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India-Russia Relations: A Time-Tested Partnership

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India-Russia Relations

Even before India attained its independence from Britain, the foundation of diplomatic relations with Russia was laid on April 13, 1947, which today spans across the whole gamut of economy, energy, industry, science and technology, cultural and humanitarian cooperation. Underpinning this special relationship are the solid pillars of peace, friendship, mutual trust and respect which have withstood the test of times.
By Vivek Ratnakar, eGov Bureau

India shares a special and multifaceted relationship with Russia which has evolved over the past seven decades to include political and strategic cooperation, military and security cooperation, and close cooperation in the spheres of economy, energy, industry, science and technology and culture, among others. Today, both the countries acknowledge that their relationship is “mature and confident, marked by deep trust, mutual respect and close understanding of each other’s position”.

“India Russia relations have been the one constant in a world that has changed dramatically since 1947. They have withstood the test of time, and grown from strength to strength. The resilience of our relationship is based on the fact that it rests on the principles of equality, trust and mutual benefits,” wrote Prime Minister Narendra Modi in an article to commemorate the 70th Anniversary of establishment of diplomatic relations between India and Russia. Conveying his greetings to the people of Russia and India, he underscored one of the most outstanding features of this relationship by pointing out that both the countries “adapted our partnership to the different stages of our national development and to the changing realities of the international context.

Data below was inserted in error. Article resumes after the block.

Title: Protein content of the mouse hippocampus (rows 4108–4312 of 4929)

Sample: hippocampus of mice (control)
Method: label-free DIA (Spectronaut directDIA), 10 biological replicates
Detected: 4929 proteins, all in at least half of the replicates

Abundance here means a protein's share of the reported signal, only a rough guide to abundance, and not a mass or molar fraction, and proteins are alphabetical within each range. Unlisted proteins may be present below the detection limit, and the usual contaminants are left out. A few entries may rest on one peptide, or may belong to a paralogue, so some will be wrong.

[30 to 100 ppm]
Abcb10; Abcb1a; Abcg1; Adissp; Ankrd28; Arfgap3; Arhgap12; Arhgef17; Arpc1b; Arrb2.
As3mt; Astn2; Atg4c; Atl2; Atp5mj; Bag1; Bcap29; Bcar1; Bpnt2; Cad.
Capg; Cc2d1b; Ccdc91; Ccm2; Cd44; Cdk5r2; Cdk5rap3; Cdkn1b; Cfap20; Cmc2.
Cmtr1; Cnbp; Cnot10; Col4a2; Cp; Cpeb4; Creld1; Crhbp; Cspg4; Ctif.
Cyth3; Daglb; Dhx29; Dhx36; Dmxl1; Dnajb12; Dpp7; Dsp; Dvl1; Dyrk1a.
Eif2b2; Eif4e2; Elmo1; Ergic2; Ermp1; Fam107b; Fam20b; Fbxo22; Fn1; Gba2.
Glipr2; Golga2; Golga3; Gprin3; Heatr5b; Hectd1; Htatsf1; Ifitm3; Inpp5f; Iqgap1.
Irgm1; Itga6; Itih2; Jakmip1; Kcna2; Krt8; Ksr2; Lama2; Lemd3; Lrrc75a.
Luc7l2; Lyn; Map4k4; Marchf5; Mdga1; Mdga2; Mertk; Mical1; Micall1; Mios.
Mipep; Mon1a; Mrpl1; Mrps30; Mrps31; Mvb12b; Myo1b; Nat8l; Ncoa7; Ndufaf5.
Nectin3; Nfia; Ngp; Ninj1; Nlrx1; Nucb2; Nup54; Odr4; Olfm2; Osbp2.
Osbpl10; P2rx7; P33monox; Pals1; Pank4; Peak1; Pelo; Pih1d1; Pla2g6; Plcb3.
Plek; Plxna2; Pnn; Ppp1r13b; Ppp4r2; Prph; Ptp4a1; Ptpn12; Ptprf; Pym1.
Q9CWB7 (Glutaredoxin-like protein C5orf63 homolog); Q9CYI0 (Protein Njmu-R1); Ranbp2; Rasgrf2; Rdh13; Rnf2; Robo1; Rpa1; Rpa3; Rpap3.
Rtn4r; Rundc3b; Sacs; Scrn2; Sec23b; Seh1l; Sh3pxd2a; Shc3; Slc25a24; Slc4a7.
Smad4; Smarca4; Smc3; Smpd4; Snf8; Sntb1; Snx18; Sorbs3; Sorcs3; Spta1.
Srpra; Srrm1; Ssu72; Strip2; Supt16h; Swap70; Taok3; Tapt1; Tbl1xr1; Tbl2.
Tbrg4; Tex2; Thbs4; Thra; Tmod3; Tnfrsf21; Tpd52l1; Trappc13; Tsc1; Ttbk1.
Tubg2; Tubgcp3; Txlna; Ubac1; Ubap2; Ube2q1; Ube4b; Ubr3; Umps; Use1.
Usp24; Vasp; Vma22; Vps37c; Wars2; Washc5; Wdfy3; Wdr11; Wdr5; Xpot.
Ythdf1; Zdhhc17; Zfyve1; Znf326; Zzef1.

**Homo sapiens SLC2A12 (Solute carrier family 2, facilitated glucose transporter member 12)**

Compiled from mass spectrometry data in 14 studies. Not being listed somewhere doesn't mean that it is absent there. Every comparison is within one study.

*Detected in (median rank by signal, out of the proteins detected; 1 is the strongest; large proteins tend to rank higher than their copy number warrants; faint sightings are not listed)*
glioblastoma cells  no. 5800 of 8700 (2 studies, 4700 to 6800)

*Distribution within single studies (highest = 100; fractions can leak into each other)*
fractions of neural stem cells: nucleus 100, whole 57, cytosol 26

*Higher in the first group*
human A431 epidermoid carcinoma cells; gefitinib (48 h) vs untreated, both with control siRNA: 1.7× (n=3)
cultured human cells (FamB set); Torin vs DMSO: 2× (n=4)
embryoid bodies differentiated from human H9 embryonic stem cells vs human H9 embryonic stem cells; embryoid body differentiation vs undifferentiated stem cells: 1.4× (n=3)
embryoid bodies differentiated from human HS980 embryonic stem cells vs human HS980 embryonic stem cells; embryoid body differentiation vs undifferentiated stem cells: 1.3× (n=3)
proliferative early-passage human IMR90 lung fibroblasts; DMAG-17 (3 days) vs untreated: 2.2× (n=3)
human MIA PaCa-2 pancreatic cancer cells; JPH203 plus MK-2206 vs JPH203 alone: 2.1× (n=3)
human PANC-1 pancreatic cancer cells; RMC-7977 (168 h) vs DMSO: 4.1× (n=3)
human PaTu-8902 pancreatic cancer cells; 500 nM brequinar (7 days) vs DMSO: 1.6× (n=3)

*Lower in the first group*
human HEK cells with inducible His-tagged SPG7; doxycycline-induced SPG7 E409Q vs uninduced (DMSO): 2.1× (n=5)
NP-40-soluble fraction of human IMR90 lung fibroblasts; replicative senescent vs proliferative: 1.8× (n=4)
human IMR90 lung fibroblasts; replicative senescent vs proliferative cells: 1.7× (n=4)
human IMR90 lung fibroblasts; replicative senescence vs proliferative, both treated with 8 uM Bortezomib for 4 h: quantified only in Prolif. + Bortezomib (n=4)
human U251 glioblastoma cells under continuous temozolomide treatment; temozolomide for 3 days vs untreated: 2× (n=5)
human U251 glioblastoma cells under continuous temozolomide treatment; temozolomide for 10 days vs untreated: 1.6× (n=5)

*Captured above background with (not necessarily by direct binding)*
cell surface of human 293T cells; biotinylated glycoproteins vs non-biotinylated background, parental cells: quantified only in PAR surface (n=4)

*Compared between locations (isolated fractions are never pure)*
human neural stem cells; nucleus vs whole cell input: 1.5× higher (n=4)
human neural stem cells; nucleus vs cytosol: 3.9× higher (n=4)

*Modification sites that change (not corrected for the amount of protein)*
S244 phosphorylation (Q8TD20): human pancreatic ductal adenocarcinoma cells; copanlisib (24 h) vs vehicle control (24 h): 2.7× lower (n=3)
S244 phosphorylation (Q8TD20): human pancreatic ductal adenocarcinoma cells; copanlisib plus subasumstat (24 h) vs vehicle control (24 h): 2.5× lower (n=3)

We have been together in times good and bad”. This relationship has been nurtured by successive leadership of both the countries, who successfully drew strength from their shared wisdom based on the fact that both India and Russia are multicultural, multilingual and multi-religious societies, which should be leveraged to create a more diverse and interconnected world. To lessen the global tensions, India and Russia envision a world where interstate relations are marked by the “ideals of tolerance, cooperation, transparency and openness”.

This shared global vision of both the countries is clearly reflected in the joint statement issued during the visit of Russian President Vladimir Putin to India on October 5, 2018. “The primary challenge in large parts of the world remains ensuring rapid and environmentally sustainable economic development, removal of poverty, reducing inequality among and within states, and providing basic health care. India and Russia pledge to cooperate with each other to achieve these goals,” says the statement.

Historical Perspective